A female motorist told 911 dispatch that bikes were running people off the road on Salem Avenue and cutting off motorists and she said she did not understand why police weren’t there to stop these activities.
“It’s ridiculous,” she said in the 911 call.
The bikes and four-wheelers impeded traffic and forced other vehicles to pull over or stop in the middle of the road.
One caller told dispatch that cars were stuck in the intersection because four-wheelers, dirt bikes and motorcycles were blocking traffic. She also said someone kicked her vehicle while driving by.
An off-duty Dayton police officer told regional dispatch that there were at least 100 ATVs, dirt bikes and motorcycles on Interstate 75 that were impacting traffic and driving recklessly.
Last weekend, multiple people called 911 dispatch to report that they saw four-wheelers, dirt bikes and motorcycles doing tricks and speeding through Dayton, including on East Third Street, Brown Street and Webster Street.
On Sunday evening, one caller told a dispatcher that as many as 40 ATVs were holding up traffic and taking up the roadway on East Third Street, near Smithville Road.
Callers told dispatch that riders were doing wheelies, crossed over traffic lanes, ran red lights, didn’t use turn signals and many vehicles did not have license plates.
It is generally illegal to ride dirt bikes and ATVs on city streets, unless they are licensed and registered with the state.
The Dayton Daily News sent the Dayton Police Department questions about this incident and these kinds of street takeover activities.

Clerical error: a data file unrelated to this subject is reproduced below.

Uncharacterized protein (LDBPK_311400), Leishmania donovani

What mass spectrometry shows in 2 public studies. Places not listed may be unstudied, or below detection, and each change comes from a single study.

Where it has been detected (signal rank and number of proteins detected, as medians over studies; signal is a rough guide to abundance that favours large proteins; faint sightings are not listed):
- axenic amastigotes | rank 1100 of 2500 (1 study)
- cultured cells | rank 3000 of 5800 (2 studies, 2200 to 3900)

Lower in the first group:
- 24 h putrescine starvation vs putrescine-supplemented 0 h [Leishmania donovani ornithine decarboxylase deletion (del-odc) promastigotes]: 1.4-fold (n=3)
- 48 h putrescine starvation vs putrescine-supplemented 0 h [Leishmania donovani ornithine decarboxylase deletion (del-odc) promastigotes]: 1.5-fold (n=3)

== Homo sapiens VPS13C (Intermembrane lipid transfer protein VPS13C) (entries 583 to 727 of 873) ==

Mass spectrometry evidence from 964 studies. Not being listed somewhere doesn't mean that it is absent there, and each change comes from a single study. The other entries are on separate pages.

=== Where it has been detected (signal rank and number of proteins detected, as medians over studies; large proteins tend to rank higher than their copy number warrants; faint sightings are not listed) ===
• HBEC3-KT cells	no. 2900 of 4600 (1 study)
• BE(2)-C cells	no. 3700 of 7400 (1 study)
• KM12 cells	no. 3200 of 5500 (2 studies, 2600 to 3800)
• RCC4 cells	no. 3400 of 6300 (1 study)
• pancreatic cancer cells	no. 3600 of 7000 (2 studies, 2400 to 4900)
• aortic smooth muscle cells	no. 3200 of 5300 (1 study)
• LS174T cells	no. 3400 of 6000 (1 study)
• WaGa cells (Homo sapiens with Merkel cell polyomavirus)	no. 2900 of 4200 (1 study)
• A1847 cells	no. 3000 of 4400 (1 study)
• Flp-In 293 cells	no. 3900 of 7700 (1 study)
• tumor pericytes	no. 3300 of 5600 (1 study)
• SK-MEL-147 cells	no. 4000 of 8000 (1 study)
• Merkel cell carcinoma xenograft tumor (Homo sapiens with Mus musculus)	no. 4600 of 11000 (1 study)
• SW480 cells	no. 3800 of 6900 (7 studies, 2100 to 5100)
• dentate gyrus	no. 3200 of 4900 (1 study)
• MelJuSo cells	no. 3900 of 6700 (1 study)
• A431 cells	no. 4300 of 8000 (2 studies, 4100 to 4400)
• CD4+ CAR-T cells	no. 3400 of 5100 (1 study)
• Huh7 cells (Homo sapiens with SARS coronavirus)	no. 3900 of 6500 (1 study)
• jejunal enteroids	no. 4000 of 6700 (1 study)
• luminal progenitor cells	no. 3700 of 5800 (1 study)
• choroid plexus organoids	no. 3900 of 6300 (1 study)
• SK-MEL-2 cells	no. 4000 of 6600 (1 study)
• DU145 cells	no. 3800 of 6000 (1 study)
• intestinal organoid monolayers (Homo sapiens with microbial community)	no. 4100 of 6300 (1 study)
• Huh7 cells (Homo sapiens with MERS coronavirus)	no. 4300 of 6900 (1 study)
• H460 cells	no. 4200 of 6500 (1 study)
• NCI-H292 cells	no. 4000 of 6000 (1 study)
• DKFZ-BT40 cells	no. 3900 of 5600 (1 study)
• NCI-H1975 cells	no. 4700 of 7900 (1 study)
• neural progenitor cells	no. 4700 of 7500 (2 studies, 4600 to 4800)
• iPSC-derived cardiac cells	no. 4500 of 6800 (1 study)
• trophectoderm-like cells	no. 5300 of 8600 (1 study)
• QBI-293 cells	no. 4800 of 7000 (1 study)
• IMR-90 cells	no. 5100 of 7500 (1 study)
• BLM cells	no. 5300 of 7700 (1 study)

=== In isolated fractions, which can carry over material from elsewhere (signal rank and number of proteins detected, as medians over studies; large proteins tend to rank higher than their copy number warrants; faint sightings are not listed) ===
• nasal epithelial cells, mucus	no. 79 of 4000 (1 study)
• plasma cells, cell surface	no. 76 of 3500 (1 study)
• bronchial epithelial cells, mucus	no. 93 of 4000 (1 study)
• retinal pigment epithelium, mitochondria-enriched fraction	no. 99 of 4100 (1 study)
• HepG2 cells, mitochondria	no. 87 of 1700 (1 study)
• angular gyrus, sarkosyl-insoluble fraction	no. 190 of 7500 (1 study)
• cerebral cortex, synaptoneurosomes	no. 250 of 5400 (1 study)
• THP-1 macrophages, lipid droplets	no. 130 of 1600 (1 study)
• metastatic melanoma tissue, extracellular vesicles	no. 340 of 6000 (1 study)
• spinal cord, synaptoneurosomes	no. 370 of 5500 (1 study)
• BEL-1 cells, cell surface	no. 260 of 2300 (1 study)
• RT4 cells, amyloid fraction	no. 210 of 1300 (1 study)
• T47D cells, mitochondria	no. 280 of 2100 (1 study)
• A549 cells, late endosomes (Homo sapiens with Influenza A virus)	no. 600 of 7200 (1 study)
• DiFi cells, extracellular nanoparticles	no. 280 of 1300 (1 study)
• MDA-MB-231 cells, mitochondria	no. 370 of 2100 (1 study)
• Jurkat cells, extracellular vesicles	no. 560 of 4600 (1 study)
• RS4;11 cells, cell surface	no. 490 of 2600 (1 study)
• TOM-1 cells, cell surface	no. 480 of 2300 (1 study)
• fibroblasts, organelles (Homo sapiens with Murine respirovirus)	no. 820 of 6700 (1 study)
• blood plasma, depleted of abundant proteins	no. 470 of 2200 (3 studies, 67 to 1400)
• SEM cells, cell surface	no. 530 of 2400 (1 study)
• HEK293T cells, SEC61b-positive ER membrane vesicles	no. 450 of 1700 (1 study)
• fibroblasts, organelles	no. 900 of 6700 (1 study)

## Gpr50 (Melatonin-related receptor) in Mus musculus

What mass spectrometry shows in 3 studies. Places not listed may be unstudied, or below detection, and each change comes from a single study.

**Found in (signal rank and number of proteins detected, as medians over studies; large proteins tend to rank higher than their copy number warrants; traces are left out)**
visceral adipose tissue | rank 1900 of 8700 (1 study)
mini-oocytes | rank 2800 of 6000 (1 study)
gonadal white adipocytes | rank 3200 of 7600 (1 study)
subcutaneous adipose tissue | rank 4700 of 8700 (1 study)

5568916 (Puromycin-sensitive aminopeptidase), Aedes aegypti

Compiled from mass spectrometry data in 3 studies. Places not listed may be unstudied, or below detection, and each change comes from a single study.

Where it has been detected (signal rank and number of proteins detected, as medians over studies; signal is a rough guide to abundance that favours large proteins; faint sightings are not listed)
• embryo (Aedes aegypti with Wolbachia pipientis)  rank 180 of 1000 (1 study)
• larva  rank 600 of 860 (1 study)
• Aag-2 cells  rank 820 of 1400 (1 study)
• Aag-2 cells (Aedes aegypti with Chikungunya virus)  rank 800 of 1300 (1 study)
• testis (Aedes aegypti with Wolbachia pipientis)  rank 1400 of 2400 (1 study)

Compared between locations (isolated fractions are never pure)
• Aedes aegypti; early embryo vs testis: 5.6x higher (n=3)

In response, a Dayton police spokesperson said only that regional dispatch received a couple of calls that seemed to be related to the Sept. 3 incident.
The spokesperson also said that it’s clear from the YouTube video that this occurred not just in Dayton but other communities and many of the people in the video clearly stated they were not from this area.
The police department did not answer a variety of questions this newspaper asked about what it tries to do to prevent these kinds of activities.
A spokesperson for the Montgomery County Sheriff’s Office said behaviors like these not only put the lives of those directly involved at risk but they also present substantial dangers to fellow road users and pedestrians.
“There is simply no justification for anyone to be driving in such a reckless and dangerous manner,” the spokesperson said. “If you come across these reckless drivers, remain calm and avoid aggressive behavior as it can escalate the situation. Maintain a safe distance and when safe to do so, contact your local police department to report this activity.”
Dayton City Manager Shelley Dickstein and other city officials since early 2022 have strongly condemned what they called automotive “circus acts” that have been going on around the city, including along Gettysburg Avenue.
The city installed speed humps and other traffic calming devices on Gettysburg to try to prevent speeding, burnouts, donuts and other dangerous driving behaviors.